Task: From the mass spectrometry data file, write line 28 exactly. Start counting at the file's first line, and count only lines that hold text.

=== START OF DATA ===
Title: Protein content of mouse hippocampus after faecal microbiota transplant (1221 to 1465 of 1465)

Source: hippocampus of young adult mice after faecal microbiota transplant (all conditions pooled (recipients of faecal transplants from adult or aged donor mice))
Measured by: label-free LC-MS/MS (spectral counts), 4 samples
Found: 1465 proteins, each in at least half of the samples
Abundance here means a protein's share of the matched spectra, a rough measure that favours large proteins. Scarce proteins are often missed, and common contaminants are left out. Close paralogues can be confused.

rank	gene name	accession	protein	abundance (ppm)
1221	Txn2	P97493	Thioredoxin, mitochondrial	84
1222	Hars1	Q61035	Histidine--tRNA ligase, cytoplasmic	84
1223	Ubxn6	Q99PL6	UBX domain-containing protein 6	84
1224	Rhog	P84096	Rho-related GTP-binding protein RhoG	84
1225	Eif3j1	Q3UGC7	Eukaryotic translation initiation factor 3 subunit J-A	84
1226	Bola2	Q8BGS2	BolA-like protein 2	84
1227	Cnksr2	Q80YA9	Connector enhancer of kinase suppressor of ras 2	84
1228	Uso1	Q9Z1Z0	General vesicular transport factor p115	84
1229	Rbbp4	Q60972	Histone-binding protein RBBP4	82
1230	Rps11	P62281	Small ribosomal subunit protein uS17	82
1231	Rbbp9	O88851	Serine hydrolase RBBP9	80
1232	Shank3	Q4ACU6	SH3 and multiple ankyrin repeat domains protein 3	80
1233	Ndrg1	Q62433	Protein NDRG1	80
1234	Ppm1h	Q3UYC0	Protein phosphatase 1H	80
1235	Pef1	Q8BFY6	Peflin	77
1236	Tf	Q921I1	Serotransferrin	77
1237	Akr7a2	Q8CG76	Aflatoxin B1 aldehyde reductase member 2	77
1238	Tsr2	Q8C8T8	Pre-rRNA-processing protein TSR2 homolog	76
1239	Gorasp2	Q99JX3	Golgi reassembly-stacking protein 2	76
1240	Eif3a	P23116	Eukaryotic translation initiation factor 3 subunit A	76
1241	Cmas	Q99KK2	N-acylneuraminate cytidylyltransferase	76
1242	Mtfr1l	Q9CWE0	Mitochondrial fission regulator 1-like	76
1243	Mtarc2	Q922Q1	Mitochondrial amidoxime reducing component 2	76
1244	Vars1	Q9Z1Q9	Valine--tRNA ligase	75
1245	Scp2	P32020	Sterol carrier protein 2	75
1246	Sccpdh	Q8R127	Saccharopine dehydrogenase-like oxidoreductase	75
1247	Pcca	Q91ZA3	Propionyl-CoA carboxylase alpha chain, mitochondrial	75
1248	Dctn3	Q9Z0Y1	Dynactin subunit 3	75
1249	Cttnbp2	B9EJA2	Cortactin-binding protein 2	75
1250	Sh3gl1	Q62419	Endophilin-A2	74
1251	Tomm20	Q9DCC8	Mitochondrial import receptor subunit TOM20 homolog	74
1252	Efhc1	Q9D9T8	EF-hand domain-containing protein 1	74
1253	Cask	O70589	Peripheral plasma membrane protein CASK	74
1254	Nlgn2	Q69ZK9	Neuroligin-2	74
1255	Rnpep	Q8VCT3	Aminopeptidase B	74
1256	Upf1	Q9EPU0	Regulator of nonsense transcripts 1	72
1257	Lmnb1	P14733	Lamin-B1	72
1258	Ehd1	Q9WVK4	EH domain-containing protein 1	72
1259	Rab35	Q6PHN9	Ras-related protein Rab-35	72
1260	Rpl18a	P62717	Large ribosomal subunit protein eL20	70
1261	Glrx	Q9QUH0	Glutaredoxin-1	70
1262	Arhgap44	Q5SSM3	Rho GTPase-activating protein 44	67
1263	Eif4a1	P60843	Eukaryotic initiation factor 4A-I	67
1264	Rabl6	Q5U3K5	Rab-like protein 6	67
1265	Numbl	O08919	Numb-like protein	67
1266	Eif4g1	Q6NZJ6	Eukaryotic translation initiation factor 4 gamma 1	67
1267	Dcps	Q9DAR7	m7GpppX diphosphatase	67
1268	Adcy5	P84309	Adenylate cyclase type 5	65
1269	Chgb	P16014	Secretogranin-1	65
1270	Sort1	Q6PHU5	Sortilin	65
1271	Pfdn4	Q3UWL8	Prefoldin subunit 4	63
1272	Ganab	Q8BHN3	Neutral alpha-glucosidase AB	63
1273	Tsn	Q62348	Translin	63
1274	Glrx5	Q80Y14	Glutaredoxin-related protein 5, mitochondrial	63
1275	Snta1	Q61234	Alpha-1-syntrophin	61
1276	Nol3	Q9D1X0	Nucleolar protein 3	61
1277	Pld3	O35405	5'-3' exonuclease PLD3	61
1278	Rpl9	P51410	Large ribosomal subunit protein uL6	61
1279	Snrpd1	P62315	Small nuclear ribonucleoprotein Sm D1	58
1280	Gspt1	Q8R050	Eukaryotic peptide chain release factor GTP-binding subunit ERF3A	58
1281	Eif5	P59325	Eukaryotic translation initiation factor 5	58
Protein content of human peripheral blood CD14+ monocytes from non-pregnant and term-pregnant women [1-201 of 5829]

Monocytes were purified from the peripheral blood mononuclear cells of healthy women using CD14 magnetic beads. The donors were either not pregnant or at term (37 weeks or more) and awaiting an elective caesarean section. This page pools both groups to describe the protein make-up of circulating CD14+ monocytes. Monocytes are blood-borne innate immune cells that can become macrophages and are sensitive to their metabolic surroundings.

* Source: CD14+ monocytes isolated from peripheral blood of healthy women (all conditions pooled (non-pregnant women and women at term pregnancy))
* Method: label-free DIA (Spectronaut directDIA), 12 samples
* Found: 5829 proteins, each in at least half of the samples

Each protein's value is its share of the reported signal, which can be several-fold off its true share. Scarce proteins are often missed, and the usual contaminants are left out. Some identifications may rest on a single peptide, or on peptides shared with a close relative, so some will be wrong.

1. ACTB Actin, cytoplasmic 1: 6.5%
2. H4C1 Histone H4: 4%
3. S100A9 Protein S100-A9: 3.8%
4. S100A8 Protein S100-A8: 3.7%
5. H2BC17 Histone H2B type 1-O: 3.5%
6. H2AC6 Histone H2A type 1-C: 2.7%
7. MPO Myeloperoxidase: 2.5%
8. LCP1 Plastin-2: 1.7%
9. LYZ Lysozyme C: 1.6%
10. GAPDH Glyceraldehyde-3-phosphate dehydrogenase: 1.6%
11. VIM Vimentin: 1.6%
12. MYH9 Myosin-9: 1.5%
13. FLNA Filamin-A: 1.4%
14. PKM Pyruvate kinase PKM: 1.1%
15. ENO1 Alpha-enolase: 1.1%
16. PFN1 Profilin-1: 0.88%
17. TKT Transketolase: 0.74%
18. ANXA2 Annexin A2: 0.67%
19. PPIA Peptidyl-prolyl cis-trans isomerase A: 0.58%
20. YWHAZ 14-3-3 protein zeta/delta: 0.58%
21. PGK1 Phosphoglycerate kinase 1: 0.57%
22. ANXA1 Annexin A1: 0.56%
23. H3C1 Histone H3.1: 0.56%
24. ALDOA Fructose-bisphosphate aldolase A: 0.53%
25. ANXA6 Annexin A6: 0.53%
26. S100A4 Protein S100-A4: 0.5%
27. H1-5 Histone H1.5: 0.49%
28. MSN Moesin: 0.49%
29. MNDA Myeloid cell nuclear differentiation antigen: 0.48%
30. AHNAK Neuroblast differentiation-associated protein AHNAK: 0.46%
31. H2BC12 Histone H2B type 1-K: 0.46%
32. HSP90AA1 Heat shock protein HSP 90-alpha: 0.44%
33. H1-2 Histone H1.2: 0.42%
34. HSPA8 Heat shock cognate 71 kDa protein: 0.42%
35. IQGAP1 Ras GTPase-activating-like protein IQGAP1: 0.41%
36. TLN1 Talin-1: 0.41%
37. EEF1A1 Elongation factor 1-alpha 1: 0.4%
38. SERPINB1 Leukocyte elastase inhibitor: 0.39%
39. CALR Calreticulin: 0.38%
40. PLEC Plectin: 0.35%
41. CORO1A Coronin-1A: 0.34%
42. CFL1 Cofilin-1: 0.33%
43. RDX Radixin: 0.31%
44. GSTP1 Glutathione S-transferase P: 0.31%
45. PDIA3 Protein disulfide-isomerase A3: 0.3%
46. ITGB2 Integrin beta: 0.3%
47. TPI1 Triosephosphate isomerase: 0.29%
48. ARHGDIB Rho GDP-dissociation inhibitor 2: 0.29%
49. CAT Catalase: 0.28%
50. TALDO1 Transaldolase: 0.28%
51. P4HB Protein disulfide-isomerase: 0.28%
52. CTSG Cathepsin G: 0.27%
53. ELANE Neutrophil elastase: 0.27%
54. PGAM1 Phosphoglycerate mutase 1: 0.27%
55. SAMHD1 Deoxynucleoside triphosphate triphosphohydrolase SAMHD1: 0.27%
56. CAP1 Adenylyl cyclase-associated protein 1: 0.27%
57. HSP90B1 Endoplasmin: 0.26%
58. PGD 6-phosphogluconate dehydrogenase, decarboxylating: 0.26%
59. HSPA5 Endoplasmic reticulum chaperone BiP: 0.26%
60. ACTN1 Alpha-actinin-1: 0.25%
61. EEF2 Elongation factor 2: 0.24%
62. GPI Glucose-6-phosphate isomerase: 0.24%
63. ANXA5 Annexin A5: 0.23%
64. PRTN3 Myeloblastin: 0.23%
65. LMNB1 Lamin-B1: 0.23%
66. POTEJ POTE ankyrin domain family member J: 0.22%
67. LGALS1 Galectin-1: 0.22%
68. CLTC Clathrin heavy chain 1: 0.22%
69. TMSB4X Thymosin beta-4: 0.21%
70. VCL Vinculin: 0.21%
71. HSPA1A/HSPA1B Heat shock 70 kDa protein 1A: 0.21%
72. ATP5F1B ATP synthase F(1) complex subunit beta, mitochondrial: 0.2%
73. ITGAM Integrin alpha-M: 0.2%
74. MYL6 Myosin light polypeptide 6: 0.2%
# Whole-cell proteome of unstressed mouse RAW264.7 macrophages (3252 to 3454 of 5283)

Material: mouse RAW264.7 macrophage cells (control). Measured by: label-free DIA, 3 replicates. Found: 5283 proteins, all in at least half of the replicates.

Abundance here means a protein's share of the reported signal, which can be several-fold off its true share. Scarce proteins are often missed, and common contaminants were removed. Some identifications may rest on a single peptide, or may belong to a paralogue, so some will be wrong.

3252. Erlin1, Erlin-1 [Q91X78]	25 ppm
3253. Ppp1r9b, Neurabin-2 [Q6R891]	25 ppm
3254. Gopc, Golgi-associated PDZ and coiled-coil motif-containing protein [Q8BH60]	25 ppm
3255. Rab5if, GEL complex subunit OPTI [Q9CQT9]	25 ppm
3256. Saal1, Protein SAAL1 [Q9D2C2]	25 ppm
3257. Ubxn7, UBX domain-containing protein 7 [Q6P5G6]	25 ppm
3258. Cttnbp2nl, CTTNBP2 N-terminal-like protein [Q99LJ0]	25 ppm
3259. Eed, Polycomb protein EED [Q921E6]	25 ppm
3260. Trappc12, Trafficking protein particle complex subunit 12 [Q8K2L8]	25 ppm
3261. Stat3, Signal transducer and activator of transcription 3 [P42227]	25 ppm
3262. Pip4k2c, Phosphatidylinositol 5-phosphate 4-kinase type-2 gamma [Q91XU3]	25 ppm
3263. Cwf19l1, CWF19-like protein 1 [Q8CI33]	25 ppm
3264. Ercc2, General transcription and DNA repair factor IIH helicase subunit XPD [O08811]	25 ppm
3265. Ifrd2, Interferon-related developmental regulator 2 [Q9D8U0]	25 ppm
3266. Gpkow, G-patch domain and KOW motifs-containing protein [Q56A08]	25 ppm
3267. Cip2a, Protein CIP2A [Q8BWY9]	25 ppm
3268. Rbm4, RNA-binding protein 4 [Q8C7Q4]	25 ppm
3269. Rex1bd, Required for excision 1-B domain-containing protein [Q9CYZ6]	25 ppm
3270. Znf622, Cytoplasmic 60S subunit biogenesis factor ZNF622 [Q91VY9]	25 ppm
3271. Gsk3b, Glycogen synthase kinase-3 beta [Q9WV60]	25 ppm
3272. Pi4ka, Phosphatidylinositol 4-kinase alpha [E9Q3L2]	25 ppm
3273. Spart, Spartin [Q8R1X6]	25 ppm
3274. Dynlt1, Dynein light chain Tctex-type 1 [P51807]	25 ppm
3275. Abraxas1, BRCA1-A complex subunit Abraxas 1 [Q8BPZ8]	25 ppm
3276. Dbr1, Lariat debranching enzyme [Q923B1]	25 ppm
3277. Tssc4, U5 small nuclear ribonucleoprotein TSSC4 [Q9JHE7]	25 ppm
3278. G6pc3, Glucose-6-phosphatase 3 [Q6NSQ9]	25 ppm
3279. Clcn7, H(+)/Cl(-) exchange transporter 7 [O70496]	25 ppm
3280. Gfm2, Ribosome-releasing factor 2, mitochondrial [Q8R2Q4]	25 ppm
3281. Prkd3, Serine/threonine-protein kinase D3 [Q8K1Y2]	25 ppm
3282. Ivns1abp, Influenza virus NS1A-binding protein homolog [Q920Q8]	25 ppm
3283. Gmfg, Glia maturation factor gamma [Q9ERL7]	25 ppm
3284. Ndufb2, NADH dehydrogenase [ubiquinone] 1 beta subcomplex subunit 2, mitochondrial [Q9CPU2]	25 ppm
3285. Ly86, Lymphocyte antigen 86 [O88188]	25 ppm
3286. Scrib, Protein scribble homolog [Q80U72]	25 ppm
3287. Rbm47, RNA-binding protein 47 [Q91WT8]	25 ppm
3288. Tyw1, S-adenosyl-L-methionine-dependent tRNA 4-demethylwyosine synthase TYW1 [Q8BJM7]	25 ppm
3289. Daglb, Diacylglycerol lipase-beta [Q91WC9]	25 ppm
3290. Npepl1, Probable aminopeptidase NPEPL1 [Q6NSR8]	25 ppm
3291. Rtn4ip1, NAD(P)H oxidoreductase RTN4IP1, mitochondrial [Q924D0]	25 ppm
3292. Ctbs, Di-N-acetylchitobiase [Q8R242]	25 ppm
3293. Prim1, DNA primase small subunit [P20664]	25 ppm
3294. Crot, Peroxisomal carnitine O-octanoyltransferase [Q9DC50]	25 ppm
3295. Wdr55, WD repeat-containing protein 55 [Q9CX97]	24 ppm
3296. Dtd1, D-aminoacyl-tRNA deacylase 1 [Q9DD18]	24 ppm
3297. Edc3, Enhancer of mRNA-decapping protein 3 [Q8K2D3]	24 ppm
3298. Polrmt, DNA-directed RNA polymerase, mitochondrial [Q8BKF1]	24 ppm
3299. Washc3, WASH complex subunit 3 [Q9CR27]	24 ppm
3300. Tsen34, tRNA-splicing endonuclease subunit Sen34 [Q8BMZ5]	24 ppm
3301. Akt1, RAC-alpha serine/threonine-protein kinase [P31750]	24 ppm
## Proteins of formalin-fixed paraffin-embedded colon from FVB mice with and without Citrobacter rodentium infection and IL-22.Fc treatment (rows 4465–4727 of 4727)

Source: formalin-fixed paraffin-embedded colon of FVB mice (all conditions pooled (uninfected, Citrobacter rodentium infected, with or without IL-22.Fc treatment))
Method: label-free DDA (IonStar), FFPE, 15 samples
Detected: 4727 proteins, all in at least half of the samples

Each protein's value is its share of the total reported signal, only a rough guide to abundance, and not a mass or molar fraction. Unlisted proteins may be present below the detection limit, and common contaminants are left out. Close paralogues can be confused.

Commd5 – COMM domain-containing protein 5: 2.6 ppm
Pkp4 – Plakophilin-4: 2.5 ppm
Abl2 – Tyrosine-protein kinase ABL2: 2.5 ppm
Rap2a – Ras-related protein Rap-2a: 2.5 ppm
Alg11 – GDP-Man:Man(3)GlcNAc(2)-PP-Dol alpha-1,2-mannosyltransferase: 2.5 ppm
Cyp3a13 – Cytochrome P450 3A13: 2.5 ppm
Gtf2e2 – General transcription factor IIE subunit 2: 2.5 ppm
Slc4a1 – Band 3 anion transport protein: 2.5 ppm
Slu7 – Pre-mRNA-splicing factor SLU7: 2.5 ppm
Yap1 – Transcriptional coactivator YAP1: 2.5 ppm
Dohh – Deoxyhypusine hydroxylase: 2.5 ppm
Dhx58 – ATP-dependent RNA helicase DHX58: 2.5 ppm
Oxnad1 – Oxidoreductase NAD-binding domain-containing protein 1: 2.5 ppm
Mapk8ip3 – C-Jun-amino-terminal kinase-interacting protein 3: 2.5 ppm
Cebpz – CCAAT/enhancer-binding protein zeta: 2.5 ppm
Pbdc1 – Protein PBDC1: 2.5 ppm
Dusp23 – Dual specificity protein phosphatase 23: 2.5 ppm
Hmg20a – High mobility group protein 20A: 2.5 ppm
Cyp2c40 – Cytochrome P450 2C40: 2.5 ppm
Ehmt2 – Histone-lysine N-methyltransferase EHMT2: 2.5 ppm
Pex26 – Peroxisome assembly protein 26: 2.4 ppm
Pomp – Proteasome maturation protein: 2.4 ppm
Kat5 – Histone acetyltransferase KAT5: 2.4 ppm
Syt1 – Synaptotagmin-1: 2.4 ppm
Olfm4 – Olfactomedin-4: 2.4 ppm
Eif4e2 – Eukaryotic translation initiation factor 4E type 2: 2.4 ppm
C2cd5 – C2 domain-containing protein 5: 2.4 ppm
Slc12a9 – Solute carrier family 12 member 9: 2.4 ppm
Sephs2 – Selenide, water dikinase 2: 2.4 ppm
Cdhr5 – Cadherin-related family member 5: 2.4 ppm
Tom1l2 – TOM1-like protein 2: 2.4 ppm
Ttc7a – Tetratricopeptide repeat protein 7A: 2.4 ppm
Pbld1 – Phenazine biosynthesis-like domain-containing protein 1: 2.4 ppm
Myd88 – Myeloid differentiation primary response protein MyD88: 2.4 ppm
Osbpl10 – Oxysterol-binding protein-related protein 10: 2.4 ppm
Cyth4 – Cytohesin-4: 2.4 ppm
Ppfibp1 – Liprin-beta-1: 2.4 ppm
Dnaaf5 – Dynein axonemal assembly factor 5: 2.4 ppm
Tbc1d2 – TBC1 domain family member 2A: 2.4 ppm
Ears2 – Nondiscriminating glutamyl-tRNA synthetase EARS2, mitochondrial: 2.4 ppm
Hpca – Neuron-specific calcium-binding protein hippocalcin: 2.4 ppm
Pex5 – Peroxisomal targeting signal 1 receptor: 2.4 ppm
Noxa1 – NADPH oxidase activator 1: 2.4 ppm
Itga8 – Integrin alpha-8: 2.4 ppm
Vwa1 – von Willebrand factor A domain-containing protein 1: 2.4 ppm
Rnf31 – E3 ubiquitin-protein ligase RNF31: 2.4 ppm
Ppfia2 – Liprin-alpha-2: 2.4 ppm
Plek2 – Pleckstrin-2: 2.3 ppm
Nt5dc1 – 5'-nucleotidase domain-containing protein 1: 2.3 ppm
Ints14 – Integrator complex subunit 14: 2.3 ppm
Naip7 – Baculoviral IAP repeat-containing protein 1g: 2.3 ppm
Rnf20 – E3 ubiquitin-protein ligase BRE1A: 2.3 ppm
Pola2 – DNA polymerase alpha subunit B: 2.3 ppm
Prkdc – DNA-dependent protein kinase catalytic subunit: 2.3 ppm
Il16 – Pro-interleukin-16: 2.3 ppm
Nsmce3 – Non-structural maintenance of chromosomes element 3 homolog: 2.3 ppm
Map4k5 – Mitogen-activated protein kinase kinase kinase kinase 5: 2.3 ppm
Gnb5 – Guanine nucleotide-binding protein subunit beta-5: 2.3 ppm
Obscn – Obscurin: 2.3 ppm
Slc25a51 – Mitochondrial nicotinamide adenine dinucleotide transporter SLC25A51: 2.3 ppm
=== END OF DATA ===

1242	Mtfr1l	Q9CWE0	Mitochondrial fission regulator 1-like	76